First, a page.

A unit owner who made the “ballsy” decision to go to auction with no reserve has discovered what people are willing to pay when there’s no minimum price.
The risky strategy, which is rarely enacted, meant the brown-brick unit in a premium location could technically have sold for as little as $1.
But for owner Emily Blue Richards, 34, the risk paid off, with the final price of $513,000 exceeding her expectations and setting a record for the apartment complex.
The auction of 6/18 Camfield Street, Alexandra Headland, started on Wednesday with extended silence after auctioneer Christian Hamilton opened to bidders in the room and others on Zoom.
“Who’s going to start me with an opening bid,” Mr Hamilton asked and was met with a reverberating pause.
The two-bedroom unit in the so-called “Golden Triangle” at Alexandra Headland was bought by Ms Richards for $315,000 in 2016.
The journalist had been living the beach life, walking just 500m to the surf and jumping into the pool which can be seen from the deck, until she decided to move to the outback.
Now living in Longreach and working for the local newspaper, she wants to buy a property out west and felt it was the perfect time make the most of the Sunshine Coast’s hot market.
As she logged in from Longreach to watch the auction online, Ms Richards heard the opening bid of $400,000 and knew she would get a good price that day.
The call of $400,000 was quickly followed by $410,000 and within a very short time was at $440,000 amid tense competition.
From $440,000 the price jumped to $450,000 and hit $460,000, soon after by $470,000.
The auctioneer still wanted more and the bid raised further to $490,000 before it began to stall and creep up in very small increments.
Someone offered $3,000 more to reach $493,000 which was countered by an offer of $2,000 more to hit $495,000.
Mr Hamilton pushed to achieve at least $500,000 and coaxed the price up to $498,000, followed by $499,000.
“Don’t let it get you for $1,000,” he warned bidders who were pulling up stumps as the dollars rose marginally.
The money landed on $500,000 and followed the pattern of inching its way up, eventually reaching $508,000, then $510,000 and $511,000 thrown in by a Zoom bidder.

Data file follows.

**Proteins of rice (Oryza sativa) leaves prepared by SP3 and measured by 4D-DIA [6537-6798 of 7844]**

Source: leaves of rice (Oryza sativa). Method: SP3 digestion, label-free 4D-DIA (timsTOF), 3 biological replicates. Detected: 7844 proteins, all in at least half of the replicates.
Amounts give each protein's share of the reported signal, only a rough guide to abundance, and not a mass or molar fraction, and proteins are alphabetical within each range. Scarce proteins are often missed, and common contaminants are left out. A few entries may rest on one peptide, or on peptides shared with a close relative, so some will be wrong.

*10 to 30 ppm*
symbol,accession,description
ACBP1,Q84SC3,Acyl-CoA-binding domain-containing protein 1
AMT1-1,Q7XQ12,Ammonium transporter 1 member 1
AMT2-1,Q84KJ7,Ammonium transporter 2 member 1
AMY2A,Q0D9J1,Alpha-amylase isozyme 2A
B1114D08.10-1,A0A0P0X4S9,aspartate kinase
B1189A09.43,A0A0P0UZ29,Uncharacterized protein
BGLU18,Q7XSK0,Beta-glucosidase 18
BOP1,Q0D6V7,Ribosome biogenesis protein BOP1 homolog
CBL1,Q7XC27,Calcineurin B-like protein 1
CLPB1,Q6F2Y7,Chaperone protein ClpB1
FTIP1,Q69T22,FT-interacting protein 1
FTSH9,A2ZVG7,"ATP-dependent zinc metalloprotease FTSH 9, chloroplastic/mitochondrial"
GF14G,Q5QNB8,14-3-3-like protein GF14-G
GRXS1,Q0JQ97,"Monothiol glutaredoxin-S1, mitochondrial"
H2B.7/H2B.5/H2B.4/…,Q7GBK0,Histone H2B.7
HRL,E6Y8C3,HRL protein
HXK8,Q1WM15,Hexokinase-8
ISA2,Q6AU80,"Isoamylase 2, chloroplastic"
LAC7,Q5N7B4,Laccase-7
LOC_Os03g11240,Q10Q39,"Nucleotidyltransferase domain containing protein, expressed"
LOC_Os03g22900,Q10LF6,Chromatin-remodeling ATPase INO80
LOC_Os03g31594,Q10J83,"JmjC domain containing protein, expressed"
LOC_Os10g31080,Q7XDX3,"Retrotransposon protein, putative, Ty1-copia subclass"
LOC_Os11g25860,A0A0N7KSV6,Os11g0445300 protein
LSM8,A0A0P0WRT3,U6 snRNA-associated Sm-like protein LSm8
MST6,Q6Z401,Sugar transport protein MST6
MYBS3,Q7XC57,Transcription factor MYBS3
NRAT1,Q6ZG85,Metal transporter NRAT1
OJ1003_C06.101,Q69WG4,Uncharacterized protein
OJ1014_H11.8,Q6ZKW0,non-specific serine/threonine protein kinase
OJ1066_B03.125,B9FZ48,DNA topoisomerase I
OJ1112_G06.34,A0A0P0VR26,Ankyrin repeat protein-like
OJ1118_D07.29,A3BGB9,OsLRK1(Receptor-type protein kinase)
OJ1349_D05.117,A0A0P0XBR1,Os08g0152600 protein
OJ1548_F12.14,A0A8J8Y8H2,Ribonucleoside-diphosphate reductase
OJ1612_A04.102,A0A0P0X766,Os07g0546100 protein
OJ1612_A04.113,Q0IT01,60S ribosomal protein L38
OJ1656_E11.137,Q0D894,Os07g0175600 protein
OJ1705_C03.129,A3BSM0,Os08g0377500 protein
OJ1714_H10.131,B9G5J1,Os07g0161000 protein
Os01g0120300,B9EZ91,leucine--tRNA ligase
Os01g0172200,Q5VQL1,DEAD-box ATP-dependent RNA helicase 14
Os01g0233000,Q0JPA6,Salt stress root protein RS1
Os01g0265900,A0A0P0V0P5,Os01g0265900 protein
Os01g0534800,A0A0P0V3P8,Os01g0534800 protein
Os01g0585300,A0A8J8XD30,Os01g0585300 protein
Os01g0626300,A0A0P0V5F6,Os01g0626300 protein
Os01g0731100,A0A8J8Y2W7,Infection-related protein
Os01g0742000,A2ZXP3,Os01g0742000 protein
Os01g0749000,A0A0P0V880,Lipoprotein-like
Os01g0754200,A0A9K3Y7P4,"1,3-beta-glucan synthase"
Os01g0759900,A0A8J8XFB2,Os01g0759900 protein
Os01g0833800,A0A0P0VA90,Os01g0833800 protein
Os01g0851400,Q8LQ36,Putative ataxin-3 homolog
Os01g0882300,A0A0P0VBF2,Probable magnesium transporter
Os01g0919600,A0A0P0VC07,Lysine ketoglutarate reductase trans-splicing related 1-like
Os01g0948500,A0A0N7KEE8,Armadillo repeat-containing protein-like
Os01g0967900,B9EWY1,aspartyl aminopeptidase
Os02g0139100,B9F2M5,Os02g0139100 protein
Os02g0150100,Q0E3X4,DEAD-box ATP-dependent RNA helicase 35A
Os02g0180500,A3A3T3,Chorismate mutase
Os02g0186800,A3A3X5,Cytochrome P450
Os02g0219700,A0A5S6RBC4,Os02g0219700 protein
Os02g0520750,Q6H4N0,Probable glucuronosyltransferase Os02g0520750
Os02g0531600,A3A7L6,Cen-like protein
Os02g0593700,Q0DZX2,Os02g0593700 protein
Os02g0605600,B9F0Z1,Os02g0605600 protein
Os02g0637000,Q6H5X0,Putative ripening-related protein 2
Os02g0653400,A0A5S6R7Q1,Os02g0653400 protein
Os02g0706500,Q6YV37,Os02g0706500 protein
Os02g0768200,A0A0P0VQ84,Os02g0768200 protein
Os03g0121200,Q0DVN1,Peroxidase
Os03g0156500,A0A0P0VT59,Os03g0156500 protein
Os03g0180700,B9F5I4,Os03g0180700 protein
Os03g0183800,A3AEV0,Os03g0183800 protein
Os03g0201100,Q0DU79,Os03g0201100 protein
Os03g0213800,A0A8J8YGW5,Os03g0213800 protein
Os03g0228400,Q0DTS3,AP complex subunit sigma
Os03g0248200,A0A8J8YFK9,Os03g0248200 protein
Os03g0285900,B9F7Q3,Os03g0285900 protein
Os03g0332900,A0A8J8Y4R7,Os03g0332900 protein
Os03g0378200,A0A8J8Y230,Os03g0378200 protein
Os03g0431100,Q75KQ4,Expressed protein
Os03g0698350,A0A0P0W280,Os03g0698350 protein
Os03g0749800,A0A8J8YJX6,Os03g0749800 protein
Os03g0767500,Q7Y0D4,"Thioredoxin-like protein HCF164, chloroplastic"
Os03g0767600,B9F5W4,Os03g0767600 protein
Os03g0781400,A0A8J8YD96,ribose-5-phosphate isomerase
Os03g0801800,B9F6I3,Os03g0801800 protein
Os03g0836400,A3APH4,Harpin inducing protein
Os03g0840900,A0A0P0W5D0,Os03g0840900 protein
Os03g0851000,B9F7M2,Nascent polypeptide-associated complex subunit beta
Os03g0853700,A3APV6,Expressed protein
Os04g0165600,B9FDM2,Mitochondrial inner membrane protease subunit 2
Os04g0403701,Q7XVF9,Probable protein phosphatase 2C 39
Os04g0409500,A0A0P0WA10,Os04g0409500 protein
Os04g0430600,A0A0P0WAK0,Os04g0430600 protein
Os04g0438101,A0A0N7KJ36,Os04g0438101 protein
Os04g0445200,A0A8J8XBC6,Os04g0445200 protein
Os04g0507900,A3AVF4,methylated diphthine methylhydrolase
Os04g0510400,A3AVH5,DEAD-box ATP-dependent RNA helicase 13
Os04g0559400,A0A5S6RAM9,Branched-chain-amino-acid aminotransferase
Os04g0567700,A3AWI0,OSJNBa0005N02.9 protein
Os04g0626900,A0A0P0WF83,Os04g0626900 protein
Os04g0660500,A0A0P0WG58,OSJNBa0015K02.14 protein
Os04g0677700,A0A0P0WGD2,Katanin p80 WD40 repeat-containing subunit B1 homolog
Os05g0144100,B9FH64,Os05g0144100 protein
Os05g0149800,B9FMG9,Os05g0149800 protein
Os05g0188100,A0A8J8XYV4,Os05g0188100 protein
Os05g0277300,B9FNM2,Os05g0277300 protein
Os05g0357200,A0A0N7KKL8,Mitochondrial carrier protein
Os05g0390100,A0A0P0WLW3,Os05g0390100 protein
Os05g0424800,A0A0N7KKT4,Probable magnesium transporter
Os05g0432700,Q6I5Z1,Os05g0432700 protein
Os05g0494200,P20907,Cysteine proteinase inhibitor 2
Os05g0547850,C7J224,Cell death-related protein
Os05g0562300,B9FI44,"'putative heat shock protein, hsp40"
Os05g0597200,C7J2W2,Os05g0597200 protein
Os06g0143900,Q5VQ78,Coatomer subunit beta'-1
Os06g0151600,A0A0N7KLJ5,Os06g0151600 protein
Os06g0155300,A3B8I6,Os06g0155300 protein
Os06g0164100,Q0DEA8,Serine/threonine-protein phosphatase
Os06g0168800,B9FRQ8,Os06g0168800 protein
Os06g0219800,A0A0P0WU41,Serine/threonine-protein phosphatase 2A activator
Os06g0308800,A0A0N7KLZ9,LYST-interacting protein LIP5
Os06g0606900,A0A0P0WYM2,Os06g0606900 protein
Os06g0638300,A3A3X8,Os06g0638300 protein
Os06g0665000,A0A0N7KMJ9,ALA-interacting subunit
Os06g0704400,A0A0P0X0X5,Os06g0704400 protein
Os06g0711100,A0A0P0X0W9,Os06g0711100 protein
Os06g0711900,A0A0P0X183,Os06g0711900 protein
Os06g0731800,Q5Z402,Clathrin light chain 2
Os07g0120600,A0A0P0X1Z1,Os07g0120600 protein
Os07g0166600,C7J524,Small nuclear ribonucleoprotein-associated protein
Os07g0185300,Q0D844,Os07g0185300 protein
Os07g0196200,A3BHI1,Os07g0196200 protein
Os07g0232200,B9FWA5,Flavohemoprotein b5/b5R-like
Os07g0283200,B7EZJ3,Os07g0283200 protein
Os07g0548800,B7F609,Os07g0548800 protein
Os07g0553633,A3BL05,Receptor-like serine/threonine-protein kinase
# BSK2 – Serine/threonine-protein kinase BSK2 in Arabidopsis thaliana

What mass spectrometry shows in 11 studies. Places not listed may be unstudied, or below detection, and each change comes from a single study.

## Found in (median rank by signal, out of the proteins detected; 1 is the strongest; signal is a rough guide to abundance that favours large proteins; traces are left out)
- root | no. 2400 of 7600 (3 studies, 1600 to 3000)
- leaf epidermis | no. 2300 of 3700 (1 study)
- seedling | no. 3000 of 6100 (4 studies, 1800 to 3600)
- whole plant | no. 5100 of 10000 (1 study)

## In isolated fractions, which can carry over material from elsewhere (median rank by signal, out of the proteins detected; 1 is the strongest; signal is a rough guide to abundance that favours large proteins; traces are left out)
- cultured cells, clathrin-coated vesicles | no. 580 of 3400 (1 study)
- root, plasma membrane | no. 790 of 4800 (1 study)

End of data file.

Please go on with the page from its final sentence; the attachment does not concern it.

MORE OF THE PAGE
Not to be beaten, the final offer was hurled into the room – $513,000 – which no-one dared counter.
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Ms Richards said she was thrilled with the result which would put money in the bank so she could step into the “next chapter” of her life – buying a property on a racecourse at Longreach.
“I was nervous (about having no reserve) but at the same time I had people prior to the auction putting in offers which were above my expectation and the bank valuation, so it was more of a calculated risk,” she said.
The unit was the fifth property she has sold since she and her mother pitched in $2000 each to buy her first property in Palmwoods in 2010.
“I’ve made more than half a million dollars profit over the last 11 years and I haven’t paid a mortgage since 2013,” said Ms Richards.
“It’s been an amazing journey. My mum passed away three years ago this month and she was on the one who gave me the opportunity to step into the property market by going guarantor for me.”
Ms Richards said she handpicked Harcourts Noosa agent Clint Jensen to run her premium marketing campaign because she believed he was a “star” in the real estate market.
Mr Jensen in recent times has sold the “ugliest house” in Alexandra Headland which had been on the market for 16 years – and been handled by countless agents – before he stepped in to achieve a price the owner was willing to take.
He was also one of the agents behind a marketing campaign for a nudist retreat at Doonan that went viral.